February 28, 1932
Vancouver, British Columbia, Canada
April 3, 2016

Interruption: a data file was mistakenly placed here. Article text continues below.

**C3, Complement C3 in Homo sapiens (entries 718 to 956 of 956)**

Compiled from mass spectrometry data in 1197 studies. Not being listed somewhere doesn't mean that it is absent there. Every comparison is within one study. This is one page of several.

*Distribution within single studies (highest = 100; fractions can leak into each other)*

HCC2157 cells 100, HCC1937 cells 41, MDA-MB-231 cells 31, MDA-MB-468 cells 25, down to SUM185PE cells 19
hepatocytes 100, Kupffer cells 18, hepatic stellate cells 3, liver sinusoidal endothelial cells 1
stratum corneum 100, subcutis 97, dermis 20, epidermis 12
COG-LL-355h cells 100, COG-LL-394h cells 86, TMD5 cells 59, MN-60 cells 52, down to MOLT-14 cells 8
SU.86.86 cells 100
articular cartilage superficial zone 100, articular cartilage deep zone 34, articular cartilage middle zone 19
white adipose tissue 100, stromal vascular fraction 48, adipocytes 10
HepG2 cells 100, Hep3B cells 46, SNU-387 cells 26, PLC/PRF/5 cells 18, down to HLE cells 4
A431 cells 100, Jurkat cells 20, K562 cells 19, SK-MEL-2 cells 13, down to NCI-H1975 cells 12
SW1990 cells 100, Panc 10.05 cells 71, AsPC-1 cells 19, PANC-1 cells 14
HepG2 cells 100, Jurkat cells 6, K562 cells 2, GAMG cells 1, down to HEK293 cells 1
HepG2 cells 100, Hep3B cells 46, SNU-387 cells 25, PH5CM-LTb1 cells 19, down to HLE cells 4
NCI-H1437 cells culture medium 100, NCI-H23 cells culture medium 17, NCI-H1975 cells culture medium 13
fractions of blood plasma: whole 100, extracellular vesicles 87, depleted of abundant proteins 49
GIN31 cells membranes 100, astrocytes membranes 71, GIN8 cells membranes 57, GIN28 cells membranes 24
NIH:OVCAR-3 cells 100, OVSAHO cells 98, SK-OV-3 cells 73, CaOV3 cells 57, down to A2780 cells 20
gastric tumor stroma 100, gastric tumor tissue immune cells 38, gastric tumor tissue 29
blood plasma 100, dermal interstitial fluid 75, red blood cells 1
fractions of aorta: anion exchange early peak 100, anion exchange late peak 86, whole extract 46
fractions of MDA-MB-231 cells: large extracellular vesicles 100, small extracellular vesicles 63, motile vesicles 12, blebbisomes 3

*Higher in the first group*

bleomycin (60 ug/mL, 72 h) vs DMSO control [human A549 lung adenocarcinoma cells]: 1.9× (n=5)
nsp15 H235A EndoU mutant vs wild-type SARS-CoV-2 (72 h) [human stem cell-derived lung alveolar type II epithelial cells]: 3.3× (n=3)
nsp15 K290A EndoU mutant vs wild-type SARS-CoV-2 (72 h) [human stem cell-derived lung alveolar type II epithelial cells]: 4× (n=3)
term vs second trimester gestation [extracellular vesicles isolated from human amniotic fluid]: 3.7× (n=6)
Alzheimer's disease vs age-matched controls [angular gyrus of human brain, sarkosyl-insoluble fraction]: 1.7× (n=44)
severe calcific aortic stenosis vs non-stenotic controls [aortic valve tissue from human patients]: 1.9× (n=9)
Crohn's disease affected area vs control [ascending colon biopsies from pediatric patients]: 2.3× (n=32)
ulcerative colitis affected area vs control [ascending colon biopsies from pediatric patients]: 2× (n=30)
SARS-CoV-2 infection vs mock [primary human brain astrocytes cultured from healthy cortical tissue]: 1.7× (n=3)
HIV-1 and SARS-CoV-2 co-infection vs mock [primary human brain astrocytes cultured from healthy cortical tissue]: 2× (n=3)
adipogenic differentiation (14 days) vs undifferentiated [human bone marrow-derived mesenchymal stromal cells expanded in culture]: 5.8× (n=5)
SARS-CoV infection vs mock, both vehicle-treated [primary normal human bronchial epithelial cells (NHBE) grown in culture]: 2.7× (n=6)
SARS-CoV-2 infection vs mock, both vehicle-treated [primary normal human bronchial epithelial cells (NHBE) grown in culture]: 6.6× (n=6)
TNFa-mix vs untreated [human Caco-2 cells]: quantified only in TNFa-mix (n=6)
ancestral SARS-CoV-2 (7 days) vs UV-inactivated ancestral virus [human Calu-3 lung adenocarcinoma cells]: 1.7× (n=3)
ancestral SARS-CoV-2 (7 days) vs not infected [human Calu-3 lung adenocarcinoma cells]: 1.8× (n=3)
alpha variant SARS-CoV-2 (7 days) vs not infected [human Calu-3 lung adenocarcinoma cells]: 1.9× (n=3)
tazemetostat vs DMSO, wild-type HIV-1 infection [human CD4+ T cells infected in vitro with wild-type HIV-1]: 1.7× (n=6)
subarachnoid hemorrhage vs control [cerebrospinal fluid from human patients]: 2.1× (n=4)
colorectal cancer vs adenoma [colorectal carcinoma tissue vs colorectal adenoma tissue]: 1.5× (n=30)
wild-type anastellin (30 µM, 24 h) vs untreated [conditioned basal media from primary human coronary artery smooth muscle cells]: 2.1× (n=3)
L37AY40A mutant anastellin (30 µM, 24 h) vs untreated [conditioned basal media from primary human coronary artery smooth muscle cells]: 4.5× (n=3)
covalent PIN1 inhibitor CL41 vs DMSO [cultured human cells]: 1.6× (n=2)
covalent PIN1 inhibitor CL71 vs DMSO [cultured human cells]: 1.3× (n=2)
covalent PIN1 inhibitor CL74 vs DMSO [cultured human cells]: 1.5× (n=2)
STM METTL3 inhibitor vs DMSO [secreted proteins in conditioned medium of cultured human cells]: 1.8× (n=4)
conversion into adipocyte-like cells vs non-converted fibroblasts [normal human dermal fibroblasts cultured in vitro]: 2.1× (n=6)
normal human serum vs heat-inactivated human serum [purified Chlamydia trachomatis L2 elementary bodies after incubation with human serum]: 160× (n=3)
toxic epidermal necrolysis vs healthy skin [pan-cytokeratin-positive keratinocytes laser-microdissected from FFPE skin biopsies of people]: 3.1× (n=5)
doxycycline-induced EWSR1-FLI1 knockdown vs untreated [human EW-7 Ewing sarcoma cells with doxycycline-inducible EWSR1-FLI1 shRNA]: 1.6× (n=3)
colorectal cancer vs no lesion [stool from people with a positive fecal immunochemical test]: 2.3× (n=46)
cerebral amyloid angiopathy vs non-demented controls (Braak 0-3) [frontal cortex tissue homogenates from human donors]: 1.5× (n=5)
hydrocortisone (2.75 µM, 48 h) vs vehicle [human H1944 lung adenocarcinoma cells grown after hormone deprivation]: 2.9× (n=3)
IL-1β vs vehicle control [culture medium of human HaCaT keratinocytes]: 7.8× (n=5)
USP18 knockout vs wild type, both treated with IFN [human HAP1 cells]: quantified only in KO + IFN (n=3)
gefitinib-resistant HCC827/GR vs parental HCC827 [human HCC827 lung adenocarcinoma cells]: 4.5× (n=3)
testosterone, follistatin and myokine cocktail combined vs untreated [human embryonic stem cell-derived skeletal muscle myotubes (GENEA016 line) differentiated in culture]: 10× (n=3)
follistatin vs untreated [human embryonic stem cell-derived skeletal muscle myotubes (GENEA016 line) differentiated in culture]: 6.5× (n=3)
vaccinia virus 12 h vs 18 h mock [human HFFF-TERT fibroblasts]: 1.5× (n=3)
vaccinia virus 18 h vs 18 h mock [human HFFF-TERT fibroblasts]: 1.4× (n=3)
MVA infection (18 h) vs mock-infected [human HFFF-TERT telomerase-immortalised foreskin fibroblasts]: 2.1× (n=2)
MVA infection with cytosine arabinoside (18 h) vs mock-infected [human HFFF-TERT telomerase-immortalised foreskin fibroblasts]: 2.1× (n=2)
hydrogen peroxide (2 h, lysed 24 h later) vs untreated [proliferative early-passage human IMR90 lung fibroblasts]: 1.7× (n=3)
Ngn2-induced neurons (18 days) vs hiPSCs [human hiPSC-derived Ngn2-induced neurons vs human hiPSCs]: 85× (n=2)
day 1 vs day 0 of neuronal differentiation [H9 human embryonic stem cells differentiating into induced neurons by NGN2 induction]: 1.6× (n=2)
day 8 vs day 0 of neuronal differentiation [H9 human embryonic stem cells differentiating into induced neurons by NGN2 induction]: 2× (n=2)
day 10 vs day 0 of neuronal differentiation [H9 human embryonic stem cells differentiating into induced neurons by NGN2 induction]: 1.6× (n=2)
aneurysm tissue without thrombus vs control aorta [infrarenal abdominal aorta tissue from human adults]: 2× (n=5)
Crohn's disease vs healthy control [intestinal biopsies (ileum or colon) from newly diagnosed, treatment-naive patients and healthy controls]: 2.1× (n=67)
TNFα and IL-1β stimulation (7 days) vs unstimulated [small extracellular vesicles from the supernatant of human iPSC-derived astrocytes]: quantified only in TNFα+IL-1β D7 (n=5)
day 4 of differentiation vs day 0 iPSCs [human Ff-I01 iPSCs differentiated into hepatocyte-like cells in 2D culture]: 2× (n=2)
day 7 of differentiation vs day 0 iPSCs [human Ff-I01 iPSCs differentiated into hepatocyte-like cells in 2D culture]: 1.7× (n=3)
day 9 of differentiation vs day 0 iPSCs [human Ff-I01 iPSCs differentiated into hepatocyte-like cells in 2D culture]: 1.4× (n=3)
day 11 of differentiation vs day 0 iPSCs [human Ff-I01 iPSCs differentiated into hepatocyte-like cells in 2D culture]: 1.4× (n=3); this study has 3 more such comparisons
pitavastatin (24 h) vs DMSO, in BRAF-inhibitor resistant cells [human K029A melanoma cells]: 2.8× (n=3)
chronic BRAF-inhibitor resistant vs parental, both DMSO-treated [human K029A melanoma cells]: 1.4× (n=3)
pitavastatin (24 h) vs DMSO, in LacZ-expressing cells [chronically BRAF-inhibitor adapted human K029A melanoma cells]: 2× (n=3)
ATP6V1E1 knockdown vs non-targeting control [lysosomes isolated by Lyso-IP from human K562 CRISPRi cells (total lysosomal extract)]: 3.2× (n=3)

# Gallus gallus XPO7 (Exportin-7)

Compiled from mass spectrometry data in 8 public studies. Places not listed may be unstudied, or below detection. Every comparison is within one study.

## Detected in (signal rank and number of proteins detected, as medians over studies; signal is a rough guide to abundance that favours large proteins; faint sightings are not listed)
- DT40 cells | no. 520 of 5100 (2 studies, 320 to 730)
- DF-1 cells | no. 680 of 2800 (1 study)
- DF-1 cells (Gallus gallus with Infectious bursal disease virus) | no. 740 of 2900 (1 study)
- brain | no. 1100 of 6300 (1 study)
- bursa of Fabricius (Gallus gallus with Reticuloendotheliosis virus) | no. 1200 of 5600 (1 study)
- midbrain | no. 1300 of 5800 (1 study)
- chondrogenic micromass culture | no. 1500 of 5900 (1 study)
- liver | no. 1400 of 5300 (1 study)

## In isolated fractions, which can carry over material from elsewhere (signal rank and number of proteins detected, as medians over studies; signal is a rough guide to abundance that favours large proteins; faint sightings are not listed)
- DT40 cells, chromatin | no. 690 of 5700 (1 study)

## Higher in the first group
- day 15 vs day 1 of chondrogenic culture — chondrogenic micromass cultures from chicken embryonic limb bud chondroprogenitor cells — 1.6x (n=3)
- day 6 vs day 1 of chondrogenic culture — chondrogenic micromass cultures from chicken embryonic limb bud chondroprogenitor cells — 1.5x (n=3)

A man of many talents, Dan Francks (also known as Iron Buffalo) has earned a reputation as an actor, poet, drummer, activist, and jazz musician. Born on February 28, 1932, in Vancouver, Francks began his entertainment career at age 11 in vaudeville and summer stock. After working as a vocalist in radio, he made the transition to television in 1954 on "Burns Chuckwagon from the Stampede Corral." By 1959, he'd landed a spot as a series regular on "R.C.M.P." He worked in TV steadily throughout the '60s, including a recurring role on "Jericho," a show which was cancelled after "Batman" defeated it soundly in its timeslot. In film, his first big role came in 1968's Francis Ford Coppola's "Finian's Rainbow," in which he co-starred with screen legend Fred Astaire. The film failed to launch Francks, and he moved with his wife, Lili Francks, a member of the Plains Cree First Nation, to the Red Pheasant Indian Reserve near North Battleford, Saskatchewan, where he became an honorary Cree and earned the name Iron Buffalo. In the '80s, Francks explored voice work, and added his vocals to more than 60 episodes of the popular kids cartoon "Inspector Gadget," on which his daughter, Cree Summer, voiced the precocious Penny. In a career that has spanned five decades, Francks has landed more than 130 roles on film and television, but is best remembered for his work as Walter, the loyal munitions head, of the long-running espionage series "La Femme Nikita."